Obamacare is unquestionably a lightning rod for controversy. Millions of Americans dislike the health reform law, but many also support it. What isn't in dispute, though, is that Obamacare has created quite a few winners in the market. Here are three top stocks for Obamacare lovers -- and maybe even for opponents of the law who don't mind profiting from it.
1. Community Health Systems (NYSE:CYH)
One obvious beneficiary from Obamacare has been hospitals. As more previously uninsured Americans gain health coverage, they are more likely to seek medical care. And hospitals are less likely to have to absorb the costs of uninsured individuals obtaining emergency care.
Community Health Systems operates 203 hospitals across 29 states. The stock is up 32% since Obamacare's requirement for individuals to obtain health insurance went into effect in January 2014. Those gains lag well behind the nation's largest publicly traded hospital chain, HCA Holdings, but Community Health Systems seems poised to pick up momentum.
The hospital chain has a smart acquisition strategy that should allow it to realize operational efficiencies as it grows, helping to drive earnings and share prices higher. Community Health's big buyout of HMA last year is a great example of this. The management team continues to stress a growth-by-acquisition business model, focusing on hospitals in growing markets -- primarily in non-urban settings.
And, although only 13 of the states in which it operates have opted to expand Medicaid under Obamacare, there's a possibility that some of the others could implement alternatives that expand the program -- thereby helping Community Health Systems' profitability.
With a trailing price-to-earnings multiple of 67, you might think Community Health Systems is too expensive to consider. Think again. The company's earnings growth prospects give it a forward P/E of just over 12 -- less than some of the other big hospital chains.
2. Molina Healthcare (NYSE:MOH)
Many health insurers have also enjoyed a nice ride lately thanks to Obamacare. Few, though, have performed as well as Molina Healthcare. The company's shares are up almost 80% since January 2014.
Molina's success stems largely from the Medicaid expansion spurred by Obamacare. The company focuses heavily on the Medicaid market, with operations in 11 states. Even though only six of those states have expanded Medicaid, they include major markets like California, Illinois, Michigan, and Ohio.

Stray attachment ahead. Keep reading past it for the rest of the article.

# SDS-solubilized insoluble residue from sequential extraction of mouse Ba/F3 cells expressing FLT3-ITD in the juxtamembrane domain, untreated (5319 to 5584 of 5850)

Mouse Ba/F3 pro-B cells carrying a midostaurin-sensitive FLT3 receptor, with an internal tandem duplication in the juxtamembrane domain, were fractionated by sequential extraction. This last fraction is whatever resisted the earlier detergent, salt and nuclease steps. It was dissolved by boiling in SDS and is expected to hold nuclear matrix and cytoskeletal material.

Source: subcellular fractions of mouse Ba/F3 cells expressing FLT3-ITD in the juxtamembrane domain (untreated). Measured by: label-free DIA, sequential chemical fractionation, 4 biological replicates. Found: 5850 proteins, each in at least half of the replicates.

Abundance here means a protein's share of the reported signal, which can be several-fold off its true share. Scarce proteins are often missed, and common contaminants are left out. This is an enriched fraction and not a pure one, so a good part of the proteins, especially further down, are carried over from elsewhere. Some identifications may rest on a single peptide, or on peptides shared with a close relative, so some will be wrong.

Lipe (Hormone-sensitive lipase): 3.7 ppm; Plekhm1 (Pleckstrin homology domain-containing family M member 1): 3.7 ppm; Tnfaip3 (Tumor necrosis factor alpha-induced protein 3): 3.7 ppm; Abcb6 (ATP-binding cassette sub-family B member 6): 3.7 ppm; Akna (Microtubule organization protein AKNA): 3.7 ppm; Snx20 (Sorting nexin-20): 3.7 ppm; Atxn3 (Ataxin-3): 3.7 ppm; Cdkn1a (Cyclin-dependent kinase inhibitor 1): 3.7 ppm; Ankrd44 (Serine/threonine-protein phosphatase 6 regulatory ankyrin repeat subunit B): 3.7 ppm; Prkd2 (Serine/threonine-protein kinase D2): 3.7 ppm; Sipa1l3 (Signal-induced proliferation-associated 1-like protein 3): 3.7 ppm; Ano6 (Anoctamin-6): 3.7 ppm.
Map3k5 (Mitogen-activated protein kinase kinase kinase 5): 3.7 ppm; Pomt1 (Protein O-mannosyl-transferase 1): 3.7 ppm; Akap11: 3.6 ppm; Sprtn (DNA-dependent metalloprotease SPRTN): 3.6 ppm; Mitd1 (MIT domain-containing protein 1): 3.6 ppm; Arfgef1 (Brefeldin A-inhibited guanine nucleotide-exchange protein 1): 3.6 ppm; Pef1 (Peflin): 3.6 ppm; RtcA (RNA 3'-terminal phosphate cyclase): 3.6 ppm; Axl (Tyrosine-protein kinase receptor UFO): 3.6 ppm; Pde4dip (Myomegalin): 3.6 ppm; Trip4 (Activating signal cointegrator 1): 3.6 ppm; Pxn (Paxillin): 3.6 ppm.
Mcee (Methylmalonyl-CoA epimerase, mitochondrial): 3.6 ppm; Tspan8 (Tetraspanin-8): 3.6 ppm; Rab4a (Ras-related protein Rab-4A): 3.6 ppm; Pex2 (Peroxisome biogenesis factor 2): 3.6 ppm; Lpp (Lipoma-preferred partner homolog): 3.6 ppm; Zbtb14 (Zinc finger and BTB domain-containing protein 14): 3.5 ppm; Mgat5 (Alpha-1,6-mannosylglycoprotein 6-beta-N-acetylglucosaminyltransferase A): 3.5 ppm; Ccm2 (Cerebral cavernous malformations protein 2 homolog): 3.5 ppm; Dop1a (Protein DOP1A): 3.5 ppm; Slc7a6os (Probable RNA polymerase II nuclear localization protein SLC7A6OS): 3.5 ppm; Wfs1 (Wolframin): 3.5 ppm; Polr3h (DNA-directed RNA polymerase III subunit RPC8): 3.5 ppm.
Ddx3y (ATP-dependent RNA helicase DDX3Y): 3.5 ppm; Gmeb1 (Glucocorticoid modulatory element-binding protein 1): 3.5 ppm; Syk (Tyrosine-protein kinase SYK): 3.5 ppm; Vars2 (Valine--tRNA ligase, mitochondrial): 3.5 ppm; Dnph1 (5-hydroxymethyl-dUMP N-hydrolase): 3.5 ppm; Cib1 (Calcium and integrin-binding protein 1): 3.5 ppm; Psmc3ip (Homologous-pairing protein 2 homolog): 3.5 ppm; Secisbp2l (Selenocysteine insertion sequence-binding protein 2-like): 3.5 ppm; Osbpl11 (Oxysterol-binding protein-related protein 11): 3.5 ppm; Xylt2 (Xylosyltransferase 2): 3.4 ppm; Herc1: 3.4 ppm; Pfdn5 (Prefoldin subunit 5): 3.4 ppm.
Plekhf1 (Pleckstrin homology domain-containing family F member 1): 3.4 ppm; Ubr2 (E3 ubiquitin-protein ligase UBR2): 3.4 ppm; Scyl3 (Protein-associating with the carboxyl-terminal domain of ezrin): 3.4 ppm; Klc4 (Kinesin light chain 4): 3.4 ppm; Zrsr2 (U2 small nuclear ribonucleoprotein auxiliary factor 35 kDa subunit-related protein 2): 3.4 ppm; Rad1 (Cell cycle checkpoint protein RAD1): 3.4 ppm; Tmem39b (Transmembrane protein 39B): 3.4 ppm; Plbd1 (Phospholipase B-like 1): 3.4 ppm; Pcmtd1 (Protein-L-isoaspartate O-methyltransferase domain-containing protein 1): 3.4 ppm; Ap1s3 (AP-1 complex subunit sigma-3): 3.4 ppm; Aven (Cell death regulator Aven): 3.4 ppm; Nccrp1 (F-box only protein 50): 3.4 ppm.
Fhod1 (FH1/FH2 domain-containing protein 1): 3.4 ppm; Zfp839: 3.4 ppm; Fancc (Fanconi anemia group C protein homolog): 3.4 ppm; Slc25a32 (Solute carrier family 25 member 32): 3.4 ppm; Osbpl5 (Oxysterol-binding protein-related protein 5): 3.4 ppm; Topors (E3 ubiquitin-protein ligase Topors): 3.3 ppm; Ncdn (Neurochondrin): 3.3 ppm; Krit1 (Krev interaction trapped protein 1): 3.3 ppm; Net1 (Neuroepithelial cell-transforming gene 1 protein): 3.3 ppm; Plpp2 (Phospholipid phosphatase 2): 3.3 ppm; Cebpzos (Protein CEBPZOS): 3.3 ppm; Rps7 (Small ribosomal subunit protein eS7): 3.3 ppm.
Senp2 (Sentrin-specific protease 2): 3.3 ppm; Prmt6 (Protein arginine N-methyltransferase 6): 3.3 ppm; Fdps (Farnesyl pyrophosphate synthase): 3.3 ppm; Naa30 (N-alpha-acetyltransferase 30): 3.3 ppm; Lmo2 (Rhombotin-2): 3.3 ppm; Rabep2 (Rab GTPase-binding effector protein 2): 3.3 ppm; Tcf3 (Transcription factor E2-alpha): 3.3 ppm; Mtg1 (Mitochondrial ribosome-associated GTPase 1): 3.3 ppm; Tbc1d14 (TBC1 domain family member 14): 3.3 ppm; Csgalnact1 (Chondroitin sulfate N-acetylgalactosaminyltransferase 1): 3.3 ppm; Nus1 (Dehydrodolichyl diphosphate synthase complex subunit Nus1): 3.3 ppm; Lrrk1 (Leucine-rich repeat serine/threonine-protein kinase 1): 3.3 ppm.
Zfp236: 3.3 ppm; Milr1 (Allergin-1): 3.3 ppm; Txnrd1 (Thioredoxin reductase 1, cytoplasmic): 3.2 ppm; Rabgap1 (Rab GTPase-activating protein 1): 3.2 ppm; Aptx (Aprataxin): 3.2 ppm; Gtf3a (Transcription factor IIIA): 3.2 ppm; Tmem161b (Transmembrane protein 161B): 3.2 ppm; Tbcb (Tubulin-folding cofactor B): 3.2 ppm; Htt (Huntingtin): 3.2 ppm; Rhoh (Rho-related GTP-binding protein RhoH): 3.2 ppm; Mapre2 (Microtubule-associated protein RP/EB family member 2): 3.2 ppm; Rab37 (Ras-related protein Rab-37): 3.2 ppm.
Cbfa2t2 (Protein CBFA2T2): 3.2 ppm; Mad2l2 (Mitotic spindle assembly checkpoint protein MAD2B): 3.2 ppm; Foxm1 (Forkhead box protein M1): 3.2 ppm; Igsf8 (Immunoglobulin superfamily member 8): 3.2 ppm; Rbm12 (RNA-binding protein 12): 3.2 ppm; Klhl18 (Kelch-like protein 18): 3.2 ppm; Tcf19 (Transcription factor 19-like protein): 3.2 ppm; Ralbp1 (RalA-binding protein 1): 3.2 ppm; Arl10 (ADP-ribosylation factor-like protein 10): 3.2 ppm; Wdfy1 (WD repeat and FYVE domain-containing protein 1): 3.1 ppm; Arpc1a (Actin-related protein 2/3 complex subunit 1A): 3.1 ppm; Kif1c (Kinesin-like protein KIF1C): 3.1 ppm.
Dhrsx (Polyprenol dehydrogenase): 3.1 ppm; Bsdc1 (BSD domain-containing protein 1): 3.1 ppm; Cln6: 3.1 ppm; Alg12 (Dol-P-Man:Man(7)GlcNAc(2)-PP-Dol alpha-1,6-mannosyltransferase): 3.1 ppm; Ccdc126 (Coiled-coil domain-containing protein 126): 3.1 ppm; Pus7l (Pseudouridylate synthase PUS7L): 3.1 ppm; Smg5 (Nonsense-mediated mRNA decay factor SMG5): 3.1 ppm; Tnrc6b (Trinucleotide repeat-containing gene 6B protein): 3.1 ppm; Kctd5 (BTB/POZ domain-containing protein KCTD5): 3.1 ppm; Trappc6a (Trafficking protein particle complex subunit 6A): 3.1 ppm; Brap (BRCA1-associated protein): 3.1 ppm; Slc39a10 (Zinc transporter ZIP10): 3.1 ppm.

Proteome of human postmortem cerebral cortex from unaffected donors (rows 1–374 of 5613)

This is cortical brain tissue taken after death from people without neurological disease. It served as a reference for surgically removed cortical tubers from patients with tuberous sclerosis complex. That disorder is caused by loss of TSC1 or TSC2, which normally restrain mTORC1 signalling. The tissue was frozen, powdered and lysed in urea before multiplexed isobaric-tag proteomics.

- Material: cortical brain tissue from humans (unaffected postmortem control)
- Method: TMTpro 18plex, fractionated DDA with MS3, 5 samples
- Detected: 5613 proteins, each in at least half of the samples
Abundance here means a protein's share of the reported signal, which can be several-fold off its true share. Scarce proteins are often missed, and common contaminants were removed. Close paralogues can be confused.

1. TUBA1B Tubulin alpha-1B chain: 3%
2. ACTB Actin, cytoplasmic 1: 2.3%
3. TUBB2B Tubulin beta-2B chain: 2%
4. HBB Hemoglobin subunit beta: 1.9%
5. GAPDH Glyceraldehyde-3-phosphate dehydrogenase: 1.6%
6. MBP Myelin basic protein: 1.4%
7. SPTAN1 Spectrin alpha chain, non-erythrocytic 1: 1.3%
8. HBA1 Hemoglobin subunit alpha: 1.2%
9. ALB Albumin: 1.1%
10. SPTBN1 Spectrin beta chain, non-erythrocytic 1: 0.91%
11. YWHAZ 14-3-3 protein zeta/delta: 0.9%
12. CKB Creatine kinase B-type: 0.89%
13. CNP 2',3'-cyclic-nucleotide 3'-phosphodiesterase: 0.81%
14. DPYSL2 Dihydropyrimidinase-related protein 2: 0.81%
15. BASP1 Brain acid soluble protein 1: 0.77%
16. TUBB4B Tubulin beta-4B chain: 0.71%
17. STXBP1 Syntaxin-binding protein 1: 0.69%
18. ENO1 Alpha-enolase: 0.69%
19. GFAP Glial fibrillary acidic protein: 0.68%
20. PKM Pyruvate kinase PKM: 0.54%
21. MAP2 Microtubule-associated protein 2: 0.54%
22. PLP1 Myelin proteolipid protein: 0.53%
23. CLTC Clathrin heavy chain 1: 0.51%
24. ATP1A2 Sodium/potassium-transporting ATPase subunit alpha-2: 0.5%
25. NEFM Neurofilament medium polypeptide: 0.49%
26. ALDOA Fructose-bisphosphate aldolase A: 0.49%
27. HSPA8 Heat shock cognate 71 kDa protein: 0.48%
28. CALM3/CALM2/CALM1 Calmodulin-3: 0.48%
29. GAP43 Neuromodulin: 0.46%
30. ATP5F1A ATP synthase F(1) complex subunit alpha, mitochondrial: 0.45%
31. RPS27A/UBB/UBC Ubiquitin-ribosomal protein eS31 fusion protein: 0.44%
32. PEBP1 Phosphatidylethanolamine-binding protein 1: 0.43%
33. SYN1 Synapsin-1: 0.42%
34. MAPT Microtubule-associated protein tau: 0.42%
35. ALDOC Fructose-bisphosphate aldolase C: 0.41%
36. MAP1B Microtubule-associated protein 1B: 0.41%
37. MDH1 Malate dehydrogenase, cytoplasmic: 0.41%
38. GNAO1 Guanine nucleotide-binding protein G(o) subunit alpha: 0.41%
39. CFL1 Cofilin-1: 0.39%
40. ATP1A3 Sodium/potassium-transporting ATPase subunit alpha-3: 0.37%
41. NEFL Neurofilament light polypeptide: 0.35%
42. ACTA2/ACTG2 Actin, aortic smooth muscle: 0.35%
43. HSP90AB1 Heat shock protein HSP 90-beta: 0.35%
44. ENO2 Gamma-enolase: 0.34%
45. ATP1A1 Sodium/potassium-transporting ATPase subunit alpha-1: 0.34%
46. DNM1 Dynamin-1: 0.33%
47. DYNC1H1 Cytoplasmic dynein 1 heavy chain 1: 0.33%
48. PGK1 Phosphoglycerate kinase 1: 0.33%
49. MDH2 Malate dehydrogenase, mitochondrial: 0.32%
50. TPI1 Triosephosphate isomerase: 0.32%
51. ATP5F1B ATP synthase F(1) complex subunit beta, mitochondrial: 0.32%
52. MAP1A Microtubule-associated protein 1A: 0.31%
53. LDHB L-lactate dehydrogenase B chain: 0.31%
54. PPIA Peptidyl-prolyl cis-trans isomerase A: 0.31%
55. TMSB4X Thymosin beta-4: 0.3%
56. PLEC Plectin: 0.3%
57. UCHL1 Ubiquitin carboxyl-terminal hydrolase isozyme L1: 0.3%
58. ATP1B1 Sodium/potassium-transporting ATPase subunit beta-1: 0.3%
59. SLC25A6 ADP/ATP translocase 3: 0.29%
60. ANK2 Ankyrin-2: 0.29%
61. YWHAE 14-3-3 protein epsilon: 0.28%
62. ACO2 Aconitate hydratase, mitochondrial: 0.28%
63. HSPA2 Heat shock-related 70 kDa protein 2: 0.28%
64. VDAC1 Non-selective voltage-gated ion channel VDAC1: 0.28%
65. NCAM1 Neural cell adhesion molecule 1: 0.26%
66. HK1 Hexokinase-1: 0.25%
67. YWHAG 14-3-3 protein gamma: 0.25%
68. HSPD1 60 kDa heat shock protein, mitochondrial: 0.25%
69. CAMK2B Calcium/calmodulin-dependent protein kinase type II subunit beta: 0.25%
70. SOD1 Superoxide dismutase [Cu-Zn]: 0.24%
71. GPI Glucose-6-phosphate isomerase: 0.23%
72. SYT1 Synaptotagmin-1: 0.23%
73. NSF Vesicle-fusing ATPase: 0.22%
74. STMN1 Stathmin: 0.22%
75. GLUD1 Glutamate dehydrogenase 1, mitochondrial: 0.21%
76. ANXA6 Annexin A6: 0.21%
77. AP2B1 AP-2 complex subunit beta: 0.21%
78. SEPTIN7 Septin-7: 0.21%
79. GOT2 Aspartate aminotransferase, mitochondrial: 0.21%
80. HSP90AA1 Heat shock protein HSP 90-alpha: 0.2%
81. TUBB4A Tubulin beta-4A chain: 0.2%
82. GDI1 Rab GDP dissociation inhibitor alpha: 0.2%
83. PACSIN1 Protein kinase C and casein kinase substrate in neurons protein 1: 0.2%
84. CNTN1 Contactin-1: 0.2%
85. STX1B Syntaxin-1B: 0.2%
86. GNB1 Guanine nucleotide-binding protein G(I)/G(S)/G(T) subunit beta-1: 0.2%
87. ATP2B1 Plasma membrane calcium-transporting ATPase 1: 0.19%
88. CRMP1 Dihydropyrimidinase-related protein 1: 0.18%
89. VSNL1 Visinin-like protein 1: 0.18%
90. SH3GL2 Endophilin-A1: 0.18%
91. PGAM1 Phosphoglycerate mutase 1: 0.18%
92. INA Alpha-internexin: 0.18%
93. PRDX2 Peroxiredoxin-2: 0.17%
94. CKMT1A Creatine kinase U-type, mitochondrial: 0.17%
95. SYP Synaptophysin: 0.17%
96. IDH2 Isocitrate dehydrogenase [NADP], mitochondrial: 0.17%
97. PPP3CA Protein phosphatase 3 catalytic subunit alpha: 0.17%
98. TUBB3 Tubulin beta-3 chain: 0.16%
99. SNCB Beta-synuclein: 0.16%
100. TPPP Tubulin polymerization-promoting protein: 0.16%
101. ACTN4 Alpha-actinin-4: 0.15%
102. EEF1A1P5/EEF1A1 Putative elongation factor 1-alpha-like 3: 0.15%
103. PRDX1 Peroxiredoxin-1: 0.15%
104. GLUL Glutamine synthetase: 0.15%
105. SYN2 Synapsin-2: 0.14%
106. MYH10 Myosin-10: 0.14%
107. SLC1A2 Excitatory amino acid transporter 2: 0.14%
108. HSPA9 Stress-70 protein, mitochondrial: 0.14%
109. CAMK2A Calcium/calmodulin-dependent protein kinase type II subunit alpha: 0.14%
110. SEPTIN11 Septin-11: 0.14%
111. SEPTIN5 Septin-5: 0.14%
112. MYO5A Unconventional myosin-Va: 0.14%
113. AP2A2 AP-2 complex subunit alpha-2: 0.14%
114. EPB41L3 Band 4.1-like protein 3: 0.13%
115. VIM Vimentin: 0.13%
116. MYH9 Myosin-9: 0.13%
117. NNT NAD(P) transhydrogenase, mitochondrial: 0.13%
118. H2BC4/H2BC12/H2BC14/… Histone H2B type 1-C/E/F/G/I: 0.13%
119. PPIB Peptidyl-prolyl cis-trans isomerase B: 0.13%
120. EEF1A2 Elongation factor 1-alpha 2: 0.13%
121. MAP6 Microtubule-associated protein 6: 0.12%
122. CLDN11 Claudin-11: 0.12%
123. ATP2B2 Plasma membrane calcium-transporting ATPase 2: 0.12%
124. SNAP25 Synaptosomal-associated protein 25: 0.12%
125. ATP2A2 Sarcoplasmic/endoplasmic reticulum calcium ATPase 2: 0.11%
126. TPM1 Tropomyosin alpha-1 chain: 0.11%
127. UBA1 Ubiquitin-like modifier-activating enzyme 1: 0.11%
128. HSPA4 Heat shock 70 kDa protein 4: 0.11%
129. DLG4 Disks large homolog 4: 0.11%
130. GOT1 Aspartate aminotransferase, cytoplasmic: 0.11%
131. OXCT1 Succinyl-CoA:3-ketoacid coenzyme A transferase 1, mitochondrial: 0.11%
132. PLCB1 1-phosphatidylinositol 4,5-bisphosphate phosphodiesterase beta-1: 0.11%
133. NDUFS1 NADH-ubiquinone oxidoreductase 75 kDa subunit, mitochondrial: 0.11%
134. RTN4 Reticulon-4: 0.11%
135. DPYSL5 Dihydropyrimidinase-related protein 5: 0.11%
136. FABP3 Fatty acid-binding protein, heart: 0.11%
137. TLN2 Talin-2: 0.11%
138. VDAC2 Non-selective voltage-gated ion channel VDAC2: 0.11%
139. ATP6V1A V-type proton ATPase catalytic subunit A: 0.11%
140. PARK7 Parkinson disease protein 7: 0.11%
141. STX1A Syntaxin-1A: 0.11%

Like Community Health Systems, Molina looks pricey at first glance. Its trailing P/E of 50, however, doesn't factor in excellent growth prospects. The company expects earnings will grow 80% year-over-year in 2015. Analysts project that Molina's growth over the next five years will be more than double that of the health insurance industry as a whole.
3. Novartis AG (NYSE:NVS)
While the health insurance exchanges and Medicaid expansion garner more headlines, one lesser known change made as a result of Obamacare is still a really big deal. Novartis recently became the first company to win approval of a biosimilar, which is a generic version of a biologic drug, under a process established by the health reform act.
The FDA announced earlier in March the approval of Zarxio, a biosimilar to Amgen's Neupogen. This could be quite significant for Novartis (and Amgen), considering that Neupogen generated U.S. revenue of more than $3.6 billion last year.
Novartis has performed quite well leading up to the milestone biosimilar approval. Shares are up 25% over the past 12 months. Adding Zarxio to its product lineup should help boost revenue and earnings, although it should be noted that biosimilars will likely sell at a sharp discount to the biologic drugs they mimic. Novartis also recently announced good news for another promising drug, Cosentyx. While Cosentyx isn't a biosimilar, the drug could be a formidable foe for Stelara and Enbrel in treating psoriasis.
Feeling the most love
Obamacare lovers have plenty of reasons to love all three of these stocks. But which one deserves the most love?
I'd say that Molina probably has the most potential to outperform over the next few years. The company does face the possibility of losing its contract with Michigan later this year with the state accepting new bids. However, Molina could wind up keeping the contract, and the insurer stands to do well with the growth of Medicaid managed care.
There's also a reasonable chance that Molina could find itself on the radar screen of a larger health insurer looking to build its Medicaid market presence at some point in the future. Even if not, this is a stock for which Obamacare lovers and haters alike might develop fond feelings.